Fairness to veterans: Time for the Senate to act

Each year, more than 250,000 Post-9/11 veterans are returning home and transitioning into civilian life after service and continue to serve as leaders in our communities and our economy. In fact, one-quarter of this new generation of veterans are interested in starting or buying their own business, demonstrating the kind of entrepreneurial spirit that makes America work.

To support these heroic individuals and put their unique skills and commitment to best use, the federal government has a role to play in empowering them to succeed in the private sector – especially in terms of federal contracting. And a number of agencies do – including the Veterans Administration, which engages with veteran-owned small businesses and sees the benefits of increased veteran involvement.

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However, these veteran businesses won’t be talking about rebuilding our nation’s infrastructure through competing for federal contracts, because the Department of Transportation’s Small Business Contracting Program doesn’t put veteran small businesses on a level-playing field when competing for contracts. That’s a real problem of missed opportunities for veteran-owned businesses, and missed opportunities to put veteran-owned firms on the front lines in our battle to rebuild our infrastructure.

The undeniable fact is that today some companies get a preference when doing business with the government transportation agencies while veterans do not. We know 10-percent of federally funded infrastructure projects are set aside for certain small businesses, but our veterans are excluded from competing at all.

That’s not fair.

That’s why I, Rep. Ftizpatrick,  have introduced, and the House passed, the bipartisan Fairness to Veterans for Infrastructure Investment Act: a simple, yet powerful, update to current law. This measure allows Veteran-Owned Small Businesses to compete in an existing infrastructure small business program known as the disadvantaged business enterprise (DBE) program.  This straightforward legislation is critical to both the shared goals of creating and sustaining jobs for our veterans and rebuilding our nation’s infrastructure.

Connecting veteran-owned businesses to the contracting power of the federal government opens the door for increased production, the hiring of additional staff – often times veterans themselves – and opens doors to national opportunities. Fairness to Veterans would level the playing field for more than 380,000 veteran-owned construction firms across the nation. And it’s not just construction firm that will benefit. In fact, there are a variety of industries involved, such as personnel, admin, engineering, landscaping, utilities and IT, so this is an issue that affects all veteran-owned small businesses.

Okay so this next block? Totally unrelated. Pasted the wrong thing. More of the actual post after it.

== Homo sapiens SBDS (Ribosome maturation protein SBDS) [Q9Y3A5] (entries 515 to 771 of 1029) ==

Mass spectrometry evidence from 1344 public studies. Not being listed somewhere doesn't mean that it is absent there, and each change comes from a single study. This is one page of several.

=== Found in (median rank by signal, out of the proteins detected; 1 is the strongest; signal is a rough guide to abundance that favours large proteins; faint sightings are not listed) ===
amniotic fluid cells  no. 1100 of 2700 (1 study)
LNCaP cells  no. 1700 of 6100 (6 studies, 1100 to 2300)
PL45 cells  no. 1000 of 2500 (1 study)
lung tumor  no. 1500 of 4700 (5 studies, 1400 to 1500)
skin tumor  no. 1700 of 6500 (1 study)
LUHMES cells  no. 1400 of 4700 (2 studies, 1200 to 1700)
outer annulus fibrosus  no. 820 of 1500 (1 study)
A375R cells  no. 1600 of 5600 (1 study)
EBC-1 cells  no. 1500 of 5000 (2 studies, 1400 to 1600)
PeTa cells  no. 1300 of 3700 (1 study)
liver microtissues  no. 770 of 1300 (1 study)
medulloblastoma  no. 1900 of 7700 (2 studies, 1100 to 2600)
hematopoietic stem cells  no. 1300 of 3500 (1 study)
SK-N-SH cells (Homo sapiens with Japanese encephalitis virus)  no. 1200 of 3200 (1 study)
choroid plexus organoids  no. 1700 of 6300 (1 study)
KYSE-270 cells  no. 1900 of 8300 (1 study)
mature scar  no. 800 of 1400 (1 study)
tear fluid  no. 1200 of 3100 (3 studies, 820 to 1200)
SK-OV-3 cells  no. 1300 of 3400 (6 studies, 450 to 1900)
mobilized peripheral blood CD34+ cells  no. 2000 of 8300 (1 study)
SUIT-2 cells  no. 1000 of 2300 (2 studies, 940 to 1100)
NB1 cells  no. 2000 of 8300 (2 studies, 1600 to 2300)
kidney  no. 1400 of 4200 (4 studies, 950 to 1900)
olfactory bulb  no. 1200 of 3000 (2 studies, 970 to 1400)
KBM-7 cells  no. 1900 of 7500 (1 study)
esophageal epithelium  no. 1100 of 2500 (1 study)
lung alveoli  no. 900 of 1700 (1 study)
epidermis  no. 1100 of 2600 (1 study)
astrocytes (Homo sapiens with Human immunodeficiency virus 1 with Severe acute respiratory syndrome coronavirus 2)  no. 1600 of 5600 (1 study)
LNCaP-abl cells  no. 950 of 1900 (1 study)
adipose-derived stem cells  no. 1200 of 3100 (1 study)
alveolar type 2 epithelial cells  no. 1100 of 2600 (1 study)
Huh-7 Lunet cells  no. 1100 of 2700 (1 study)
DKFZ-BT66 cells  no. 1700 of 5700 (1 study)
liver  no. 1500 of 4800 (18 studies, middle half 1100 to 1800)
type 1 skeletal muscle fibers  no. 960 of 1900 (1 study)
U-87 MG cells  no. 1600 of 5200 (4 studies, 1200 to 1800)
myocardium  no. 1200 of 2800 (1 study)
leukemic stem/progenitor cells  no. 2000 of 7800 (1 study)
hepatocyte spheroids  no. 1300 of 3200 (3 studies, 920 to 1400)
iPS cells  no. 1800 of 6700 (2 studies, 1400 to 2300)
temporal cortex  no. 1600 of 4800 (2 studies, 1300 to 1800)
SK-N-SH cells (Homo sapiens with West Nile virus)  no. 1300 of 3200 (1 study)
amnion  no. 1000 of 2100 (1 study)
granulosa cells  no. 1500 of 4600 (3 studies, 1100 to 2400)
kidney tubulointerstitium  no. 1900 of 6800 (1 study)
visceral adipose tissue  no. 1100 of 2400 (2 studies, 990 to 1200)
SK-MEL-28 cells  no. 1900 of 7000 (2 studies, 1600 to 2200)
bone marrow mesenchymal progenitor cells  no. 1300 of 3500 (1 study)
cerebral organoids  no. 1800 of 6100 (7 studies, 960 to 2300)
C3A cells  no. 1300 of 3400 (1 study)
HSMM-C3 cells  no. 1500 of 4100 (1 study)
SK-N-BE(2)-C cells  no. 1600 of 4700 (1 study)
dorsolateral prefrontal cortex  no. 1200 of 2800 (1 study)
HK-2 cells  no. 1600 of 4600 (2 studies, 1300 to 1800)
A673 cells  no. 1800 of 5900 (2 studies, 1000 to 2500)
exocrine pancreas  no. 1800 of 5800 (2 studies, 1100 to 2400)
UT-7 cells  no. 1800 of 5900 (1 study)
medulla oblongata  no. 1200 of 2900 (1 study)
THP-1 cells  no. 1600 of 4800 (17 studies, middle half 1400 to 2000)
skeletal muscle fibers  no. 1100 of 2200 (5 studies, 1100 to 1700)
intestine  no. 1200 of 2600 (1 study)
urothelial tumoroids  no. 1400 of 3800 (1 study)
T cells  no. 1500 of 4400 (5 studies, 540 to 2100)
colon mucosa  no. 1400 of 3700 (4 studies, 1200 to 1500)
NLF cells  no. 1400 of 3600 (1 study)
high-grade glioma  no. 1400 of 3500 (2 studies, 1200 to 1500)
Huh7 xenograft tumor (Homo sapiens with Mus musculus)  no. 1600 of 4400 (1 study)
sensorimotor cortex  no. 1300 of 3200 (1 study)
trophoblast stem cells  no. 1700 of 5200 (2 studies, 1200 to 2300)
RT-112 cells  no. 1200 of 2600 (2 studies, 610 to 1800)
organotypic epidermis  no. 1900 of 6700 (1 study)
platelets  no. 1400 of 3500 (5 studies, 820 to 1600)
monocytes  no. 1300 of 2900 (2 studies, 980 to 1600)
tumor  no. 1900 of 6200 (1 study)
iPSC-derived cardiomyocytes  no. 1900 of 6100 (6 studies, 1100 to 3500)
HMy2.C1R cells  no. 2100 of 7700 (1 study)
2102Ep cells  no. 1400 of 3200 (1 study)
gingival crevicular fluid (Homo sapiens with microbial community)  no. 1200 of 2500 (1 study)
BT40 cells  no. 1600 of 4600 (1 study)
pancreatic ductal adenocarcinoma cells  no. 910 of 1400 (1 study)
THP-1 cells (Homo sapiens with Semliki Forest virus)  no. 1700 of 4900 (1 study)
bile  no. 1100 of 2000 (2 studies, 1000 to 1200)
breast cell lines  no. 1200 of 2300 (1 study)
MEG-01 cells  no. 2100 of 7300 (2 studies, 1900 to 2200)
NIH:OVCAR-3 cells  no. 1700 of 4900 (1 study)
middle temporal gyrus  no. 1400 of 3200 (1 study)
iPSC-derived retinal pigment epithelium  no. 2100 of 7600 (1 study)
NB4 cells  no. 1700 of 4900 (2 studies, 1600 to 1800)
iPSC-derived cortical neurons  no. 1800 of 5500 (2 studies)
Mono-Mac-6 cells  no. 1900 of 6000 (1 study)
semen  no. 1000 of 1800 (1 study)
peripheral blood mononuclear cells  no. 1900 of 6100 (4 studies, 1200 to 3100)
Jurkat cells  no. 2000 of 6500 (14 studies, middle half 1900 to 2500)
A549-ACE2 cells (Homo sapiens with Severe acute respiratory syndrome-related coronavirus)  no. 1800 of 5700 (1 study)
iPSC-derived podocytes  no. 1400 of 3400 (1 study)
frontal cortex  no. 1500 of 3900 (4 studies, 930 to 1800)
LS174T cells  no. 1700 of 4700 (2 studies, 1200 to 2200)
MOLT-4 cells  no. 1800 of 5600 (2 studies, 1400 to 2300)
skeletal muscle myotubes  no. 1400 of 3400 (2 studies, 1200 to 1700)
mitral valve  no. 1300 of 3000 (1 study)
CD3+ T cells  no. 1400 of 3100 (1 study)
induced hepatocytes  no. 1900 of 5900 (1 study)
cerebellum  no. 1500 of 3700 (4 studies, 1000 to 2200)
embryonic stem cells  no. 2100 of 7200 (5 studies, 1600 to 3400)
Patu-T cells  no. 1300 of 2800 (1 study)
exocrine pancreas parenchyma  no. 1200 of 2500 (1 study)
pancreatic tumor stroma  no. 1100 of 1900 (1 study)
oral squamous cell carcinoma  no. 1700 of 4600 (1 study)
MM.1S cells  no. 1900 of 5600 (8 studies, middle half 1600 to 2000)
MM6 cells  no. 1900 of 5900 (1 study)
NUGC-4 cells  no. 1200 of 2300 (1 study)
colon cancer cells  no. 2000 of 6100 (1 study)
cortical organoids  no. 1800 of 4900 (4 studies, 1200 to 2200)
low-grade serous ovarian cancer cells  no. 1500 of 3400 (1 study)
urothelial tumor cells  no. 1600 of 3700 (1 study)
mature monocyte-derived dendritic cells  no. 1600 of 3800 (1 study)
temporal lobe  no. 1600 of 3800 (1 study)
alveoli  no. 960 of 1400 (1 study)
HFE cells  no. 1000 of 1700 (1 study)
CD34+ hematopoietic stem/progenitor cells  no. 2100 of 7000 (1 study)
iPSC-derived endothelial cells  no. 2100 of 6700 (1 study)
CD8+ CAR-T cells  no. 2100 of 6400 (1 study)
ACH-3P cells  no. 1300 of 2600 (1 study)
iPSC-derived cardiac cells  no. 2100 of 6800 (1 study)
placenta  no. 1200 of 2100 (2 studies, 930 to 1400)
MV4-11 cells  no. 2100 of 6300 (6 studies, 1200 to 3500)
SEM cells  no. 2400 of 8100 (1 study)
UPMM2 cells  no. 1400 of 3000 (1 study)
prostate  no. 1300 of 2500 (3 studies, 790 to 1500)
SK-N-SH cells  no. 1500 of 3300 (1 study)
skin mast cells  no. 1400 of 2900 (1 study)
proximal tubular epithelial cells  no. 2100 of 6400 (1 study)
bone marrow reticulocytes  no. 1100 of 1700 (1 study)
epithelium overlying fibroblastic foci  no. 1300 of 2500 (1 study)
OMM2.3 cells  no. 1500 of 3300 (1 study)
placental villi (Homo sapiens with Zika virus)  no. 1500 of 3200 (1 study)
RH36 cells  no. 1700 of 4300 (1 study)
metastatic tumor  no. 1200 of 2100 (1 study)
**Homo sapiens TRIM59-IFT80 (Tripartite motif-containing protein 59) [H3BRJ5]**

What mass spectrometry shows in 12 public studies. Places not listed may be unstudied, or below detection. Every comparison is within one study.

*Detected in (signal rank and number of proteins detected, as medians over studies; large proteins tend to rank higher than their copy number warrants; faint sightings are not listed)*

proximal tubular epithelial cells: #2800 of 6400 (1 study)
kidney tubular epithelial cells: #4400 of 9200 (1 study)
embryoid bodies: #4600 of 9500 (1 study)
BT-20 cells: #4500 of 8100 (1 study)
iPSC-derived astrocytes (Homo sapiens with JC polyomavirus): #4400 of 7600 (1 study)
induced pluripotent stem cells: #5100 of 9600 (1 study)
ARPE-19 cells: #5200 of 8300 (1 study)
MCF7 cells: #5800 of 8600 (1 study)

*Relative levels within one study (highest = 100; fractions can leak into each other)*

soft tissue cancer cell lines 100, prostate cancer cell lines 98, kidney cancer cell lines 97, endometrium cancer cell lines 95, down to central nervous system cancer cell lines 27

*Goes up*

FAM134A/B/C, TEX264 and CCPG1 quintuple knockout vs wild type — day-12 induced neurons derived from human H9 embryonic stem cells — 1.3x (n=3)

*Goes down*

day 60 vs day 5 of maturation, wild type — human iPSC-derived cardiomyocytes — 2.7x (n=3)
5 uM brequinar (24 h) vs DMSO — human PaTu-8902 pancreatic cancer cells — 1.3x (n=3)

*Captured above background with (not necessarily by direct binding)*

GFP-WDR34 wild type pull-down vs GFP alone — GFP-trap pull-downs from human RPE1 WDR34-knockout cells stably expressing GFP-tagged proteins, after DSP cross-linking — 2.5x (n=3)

Our veterans are the most highly skilled workforce in America’s history – the product of rigorous training, an ironclad commitment to teamwork and the remarkable ability to succeed where others might fail. And so as veterans transition out of service and back home, we know they’re ready to help rebuild our infrastructure across the country.

Veteran owned businesses in states like California, Texas, New York, and Georgia, the states with the most veteran owned firms in the nation, are waiting for this opportunity.  Veteran small businesses in South Carolina, West Virginia, Virginia, Tennessee and Alabama, states with the highest per capita veteran business population, want a fair shot at transportation contracts. And what is also clear is that veteran owned businesses in every single state stand to benefit from a level playing field if Congress is willing to fight for them.

Due to the positive impact of this bill the 2.3 million members of the American Legion support it. And why a bipartisan super-majority of the House of Representatives supports it. Now it’s time for the Senate to take action. We cannot in good conscience continue to stand idle while our veterans are precluded from this federal program.

The Fairness to Veterans for Infrastructure Investment Act is a ‘no cost to the tax-payer’ update of existing legislation that redresses the exclusion of veteran small businesses when the framework of the DBE program was originally drafted.  This Congress recently passed a highway bill that authorizes hundreds of billions of dollars of new infrastructure projects. That money is getting ready to be spent in every single state. We can’t let veterans be left behind.

Let’s salute all our veteran-owned small businesses and empower them to rebuild America by taking up the Fairness to Veterans for Infrastructure Investment Act in the Senate and sending it to the president’s desk as soon as possible. 

Fitzpatrick has represented Pennsylvania’s 8th Congressional District since 2011, and from 2005 to 2007. He sits on the Financial Services Committee. Barnett is national commander of the American Legion.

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